Phillips County Plan: One State Representative for Each County

Some of the Eastern Plains county officials behind last fall’s unsuccessful attempt to carve a 51st state out of northeast Colorado are now behind a proposed ballot initiative to radically change how state representatives are elected t0 the General Assembly.

Under the ballot proposal by a group that’s calling itself “Restoring Colorado,” each of Colorado’s 64 counties would get one state representative. The total would be one less than the state’s 65 representatives who are currently elected from population-based districts.

The problem with the current system, the group explains, is that of the 65 members, all but 13 are from the Front Range. “Colorado citizens outside the Front Range have very little voice. ”

Under the provisions of the proposed ballot measure, Denver with more than 600,000 residents would have the same representation in the state House as San Juan County with about 700 residents.

The main proponents – Phillips County Commissioner Joe Kinnie and county administrator Randy Schafer – argue it would be comparable to giving each state in the U.S. two senators no matter what the population. “Wyoming gets two senators as does California,” Kinnie and Schafer said, in a June 7 letter soliciting supporters.

Phillips was one of the five counties that voted last fall to pursue seceding from Colorado. Six others voted down secession votes.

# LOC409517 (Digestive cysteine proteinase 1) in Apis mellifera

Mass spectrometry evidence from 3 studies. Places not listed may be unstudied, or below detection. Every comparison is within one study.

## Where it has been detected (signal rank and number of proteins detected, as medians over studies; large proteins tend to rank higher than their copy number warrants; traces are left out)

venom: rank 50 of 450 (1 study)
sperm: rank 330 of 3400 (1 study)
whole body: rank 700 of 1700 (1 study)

Hurdles remain for the proposed measure.

Backers must obtain about 100,000 signatures on petitions to place it on the fall ballot.

“Our effort is well received and understood by many Coloradans,” the letter says, “but our goal of collecting 100,000 signatures” is monumental.

“Our mission is to restore fair representation for ALL Coloradans,” said the authors of the Phillips County proposal. “Currently, both the House and the Senate in the Colorado legislature are based on population.  This is in direct contrast to the way the U.S. Congress is determined, where one body, the Senate, is based on land area (two Senators per state, regardless of size) and the other body, the House, is based on population.  The federal model provides a natural balance between large and small states and has been in place since the inception of our Republic.”

Proponents have until mid-August to collect the necessary signatures.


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